Germany and other European countries responded swiftly to Saturday's massive earthquake which hit Pakistan, India and Afghanistan, offering aid and funds as well as condolences.
At least 1,800 people died as a result of the earthquake
In Berlin, Foreign Minister Joschka Fischer said Germany has immediately released 50,000 euros ($60,500) to be made available to Pakistani authorities through Berlin's embassy in Islamabad.
The German Red Cross will be working with the Pakistani Red Crescent to bring relief to affected areas, and Berlin is in contact with the United Nations with regard to further humanitarian action, he said.
Fischer added that German officials were also in touch with counterparts in Pakistan and India to discuss rapid aid.
German aid organizations meanwhile called for donations. Catholic aid organization Caritas said its workers had begun rescuing victims while other groups were ready to dispatch teams to the region.
EU offers millio n s
As casualty figures rose from the devastating quake the European Commission, the EU's executive arm, said up to three million euros ($3.6 million) could be approved within a day if requested by agencies working on the ground.
Residents are seen trapped after a housing complex collapsed by a severe earthquake that jolted Islamabad, Pakistan.
"We are all hoping that the news does not get steadily worse as the day progresses but we are fearful that the casualty figures may mount and that international support may be needed," said EU aid commissioner Louis Michel.
A spokesman said the commission's Humanitarian Aid department (ECHO) was in touch with two organizations -- Medecins Sans Frontieres (MSF) Netherlands and the International Committee of the Red Cross (ICRC) -- about the crisis.
"It depends on what these organizations tell us they need," said the spokesman, Amadeu Altafaj, stressing that the two organizations were chosen because they are already on the ground.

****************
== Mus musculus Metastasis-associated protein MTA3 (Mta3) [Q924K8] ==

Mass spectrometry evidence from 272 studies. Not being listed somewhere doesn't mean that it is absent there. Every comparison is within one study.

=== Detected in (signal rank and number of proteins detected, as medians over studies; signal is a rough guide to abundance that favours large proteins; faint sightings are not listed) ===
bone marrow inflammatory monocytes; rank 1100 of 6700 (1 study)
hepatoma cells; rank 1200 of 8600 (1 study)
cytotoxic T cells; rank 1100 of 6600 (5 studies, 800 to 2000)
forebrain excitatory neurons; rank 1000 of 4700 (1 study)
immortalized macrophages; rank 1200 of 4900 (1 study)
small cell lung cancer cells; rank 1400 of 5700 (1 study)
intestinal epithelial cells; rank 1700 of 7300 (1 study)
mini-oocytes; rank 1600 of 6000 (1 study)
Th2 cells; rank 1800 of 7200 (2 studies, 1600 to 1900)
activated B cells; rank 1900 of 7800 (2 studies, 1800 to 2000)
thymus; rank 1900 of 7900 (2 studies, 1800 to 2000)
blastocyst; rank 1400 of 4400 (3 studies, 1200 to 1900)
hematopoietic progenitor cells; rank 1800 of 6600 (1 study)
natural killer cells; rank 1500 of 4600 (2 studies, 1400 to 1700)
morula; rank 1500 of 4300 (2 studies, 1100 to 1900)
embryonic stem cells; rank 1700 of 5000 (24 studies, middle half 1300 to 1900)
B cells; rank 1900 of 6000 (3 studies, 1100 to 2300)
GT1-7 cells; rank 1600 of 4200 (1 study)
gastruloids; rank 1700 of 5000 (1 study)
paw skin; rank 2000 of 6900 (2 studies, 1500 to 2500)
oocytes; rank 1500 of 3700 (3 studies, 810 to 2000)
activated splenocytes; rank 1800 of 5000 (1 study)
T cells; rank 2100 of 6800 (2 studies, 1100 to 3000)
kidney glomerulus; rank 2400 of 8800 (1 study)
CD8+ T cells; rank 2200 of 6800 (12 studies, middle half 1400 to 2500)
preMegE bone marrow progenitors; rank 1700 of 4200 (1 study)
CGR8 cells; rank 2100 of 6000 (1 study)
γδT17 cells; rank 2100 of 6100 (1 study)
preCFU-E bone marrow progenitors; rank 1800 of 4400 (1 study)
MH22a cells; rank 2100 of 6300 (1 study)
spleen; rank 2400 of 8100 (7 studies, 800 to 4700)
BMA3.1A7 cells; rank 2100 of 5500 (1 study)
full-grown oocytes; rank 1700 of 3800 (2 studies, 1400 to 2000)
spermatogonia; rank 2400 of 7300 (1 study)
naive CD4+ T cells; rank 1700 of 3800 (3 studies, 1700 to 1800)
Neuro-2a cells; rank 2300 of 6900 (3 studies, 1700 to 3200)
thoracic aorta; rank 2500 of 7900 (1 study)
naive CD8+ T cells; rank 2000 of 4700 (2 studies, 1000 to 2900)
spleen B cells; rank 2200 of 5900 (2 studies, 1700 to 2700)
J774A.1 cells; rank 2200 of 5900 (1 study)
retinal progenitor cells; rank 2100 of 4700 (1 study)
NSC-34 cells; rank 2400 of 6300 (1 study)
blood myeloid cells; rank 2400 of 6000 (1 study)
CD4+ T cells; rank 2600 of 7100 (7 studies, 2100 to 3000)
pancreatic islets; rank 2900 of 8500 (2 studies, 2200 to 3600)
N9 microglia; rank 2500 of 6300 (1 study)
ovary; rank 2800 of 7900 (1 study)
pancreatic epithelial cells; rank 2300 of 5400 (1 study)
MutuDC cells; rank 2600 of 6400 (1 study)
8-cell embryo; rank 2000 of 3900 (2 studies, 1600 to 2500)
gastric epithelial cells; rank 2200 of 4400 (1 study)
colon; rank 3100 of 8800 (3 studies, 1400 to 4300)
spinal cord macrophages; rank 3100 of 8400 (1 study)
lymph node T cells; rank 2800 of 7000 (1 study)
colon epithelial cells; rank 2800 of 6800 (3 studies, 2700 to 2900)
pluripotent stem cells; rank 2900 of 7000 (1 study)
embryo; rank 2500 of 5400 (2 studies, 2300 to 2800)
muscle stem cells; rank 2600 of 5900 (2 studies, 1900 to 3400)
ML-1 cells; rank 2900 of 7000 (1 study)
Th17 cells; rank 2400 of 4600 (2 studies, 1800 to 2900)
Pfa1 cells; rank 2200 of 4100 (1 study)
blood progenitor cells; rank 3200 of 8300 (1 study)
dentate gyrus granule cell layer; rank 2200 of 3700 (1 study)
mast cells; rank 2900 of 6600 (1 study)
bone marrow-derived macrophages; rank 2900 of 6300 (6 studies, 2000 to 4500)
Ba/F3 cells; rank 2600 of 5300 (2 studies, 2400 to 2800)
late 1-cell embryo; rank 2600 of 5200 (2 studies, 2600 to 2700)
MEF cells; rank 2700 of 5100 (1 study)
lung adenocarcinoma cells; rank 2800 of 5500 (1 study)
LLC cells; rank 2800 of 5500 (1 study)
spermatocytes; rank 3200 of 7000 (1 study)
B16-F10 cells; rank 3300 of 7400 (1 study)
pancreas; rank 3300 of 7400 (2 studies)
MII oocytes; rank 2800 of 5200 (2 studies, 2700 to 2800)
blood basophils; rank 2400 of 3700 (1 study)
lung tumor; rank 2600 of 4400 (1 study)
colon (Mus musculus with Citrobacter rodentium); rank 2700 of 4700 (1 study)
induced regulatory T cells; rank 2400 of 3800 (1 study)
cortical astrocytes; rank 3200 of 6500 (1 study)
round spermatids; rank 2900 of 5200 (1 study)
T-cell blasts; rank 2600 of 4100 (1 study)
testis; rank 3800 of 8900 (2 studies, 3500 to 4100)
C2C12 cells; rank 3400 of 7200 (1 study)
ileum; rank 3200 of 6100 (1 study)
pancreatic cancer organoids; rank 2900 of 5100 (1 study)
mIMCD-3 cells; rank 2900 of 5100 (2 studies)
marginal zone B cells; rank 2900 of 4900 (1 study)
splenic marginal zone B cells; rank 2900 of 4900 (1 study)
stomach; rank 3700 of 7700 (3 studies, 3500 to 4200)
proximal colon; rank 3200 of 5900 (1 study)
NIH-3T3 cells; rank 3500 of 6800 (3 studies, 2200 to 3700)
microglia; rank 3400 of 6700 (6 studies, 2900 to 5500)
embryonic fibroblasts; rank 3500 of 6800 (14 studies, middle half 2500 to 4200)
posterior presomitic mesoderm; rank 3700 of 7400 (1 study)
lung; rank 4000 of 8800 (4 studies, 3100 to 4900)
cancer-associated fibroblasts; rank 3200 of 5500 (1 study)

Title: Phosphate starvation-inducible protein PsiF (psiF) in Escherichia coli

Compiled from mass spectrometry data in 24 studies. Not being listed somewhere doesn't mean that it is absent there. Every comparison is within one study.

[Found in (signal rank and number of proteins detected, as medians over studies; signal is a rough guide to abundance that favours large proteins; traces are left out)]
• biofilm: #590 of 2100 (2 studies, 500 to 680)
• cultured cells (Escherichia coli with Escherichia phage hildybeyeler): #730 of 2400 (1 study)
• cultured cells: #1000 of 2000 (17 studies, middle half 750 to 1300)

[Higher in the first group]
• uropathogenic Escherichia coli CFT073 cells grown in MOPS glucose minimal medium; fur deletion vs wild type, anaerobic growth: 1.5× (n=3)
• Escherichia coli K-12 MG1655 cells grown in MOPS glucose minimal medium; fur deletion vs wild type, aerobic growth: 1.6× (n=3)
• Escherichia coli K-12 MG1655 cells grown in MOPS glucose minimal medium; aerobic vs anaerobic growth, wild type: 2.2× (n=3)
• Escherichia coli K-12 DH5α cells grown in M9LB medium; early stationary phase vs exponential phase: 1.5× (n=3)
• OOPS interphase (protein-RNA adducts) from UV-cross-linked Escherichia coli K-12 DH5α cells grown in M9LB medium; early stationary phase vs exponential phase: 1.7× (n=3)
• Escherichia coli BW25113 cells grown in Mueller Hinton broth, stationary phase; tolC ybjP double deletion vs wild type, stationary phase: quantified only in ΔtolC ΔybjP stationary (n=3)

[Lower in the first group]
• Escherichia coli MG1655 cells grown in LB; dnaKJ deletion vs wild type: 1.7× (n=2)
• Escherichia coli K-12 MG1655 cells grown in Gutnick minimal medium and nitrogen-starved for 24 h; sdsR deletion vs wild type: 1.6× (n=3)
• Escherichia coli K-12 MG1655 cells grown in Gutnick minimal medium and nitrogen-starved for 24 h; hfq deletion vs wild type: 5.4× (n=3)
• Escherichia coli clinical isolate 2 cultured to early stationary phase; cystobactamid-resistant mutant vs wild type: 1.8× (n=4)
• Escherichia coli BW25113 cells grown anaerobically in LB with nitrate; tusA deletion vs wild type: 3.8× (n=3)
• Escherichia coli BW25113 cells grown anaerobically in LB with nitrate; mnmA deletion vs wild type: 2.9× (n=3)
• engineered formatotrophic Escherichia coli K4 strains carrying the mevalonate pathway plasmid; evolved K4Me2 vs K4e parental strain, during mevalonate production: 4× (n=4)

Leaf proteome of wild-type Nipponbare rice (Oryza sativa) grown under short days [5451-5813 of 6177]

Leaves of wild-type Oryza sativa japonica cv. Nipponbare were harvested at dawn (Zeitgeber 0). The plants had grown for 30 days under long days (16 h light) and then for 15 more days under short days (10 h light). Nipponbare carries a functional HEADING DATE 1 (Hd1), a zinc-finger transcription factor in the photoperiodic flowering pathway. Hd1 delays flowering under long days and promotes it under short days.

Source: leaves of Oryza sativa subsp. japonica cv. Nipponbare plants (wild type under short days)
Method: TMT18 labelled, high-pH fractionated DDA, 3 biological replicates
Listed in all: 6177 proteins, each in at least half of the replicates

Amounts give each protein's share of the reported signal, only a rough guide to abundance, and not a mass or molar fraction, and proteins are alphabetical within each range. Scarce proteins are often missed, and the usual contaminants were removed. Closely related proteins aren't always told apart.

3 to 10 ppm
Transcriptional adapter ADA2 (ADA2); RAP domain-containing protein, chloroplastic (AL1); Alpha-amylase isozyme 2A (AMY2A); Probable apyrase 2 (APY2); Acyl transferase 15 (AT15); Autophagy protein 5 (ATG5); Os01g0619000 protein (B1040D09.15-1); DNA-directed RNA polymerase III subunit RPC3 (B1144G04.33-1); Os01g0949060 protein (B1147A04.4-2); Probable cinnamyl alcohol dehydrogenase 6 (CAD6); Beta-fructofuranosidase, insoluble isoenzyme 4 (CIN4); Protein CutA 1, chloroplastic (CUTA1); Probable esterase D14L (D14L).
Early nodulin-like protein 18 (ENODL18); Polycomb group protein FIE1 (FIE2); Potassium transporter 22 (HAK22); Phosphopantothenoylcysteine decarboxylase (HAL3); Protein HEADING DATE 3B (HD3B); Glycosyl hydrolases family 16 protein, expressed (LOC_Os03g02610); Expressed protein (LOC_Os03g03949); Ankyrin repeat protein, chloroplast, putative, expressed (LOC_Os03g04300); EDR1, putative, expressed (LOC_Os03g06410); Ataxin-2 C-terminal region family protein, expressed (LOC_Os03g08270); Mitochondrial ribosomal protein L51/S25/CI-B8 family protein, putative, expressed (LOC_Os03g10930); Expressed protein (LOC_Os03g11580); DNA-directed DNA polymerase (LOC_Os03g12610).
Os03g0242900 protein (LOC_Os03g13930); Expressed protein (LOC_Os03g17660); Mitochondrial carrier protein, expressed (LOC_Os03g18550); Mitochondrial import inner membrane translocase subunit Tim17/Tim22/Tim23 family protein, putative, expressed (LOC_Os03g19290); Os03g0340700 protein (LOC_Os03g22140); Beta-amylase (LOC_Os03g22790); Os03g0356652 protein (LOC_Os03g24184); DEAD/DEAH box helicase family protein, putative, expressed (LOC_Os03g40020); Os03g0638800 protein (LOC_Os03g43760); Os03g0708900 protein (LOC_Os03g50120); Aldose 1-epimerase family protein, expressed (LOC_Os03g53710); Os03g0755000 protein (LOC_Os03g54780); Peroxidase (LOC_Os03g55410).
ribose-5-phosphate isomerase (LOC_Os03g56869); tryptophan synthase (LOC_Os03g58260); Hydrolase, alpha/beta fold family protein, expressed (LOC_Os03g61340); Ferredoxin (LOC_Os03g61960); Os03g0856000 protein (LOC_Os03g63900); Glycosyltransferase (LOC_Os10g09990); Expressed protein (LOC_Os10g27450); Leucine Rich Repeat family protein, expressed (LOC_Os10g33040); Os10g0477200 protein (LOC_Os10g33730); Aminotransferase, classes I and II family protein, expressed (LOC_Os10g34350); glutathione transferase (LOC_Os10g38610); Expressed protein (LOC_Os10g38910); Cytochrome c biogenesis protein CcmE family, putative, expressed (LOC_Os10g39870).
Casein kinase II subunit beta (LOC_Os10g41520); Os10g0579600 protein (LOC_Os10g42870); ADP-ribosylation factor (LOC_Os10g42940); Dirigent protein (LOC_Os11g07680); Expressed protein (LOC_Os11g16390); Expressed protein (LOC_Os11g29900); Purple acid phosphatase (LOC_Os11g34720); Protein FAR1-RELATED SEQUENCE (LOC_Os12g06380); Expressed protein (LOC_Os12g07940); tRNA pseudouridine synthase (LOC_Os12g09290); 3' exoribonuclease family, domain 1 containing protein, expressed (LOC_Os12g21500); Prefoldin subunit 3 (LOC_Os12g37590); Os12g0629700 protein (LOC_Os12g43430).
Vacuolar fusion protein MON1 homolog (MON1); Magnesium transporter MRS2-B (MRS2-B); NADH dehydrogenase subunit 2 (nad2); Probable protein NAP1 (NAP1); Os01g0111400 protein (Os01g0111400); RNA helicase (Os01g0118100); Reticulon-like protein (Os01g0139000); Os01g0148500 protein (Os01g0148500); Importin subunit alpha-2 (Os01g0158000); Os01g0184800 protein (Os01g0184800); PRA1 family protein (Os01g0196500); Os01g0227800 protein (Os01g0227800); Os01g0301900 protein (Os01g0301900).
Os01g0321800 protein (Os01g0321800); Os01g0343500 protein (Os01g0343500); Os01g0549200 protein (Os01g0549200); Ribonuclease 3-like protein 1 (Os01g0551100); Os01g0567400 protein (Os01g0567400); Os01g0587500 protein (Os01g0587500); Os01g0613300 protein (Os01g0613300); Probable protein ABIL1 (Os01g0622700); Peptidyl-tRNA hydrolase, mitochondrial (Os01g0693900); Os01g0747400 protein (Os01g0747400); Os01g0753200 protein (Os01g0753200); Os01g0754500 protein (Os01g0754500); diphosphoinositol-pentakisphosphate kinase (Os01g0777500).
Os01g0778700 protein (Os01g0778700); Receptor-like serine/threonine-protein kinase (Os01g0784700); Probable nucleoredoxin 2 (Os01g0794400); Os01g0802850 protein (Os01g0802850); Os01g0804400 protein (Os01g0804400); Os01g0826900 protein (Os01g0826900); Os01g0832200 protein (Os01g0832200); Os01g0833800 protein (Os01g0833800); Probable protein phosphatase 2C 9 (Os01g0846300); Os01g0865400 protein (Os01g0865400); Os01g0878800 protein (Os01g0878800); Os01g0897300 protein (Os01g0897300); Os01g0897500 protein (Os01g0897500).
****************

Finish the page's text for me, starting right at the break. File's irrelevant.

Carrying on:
"They can save more lives and faster," he said. "This is the priority, of course."
"Ready to provide every help"
Turkey, a frequent victim of earthquakes which have killed many thousands of people, also offered aid to fellow Muslim country Pakistan, Anatolia news agency reported, quoting Foreign Minister Abdullah Gül.
Kashmiri Muslims pray as they took shelter in an open school ground.
"We are ready to provide every sort of help," Gül said, adding that Ankara had a "duty" to do so.
Turkey's neighbour Greece, which also suffers almost daily tremors, said it was ready to send a team of specialists to the region.
Expressing sympathy and solidarity, the foreign ministry said "Greece intends to contribute to the efforts of search and rescue."
More tha n 18,000 dead
Elsewhere, French President Jacques Chirac sent a message of support to his Pakistani counterpart Pervez Musharraf, his office said.
"France is standing by Pakistan in this painful trial," Chirac added, without specifying any offer of assistance.
Rescue workers and police officers gather at a collapsed housing complex.
Musharraf received a similar message from Russia's President Vladimir Putin, the Kremlin said.
More than 18,000 have been confirmed dead in the quake, and officials warned the final toll could be far higher as rescue efforts continue..
The earthquake, measuring at least 7.6 on the Richter scale, was centered in Kashmir, the Himalayan territory disputed between Indian and Pakistan.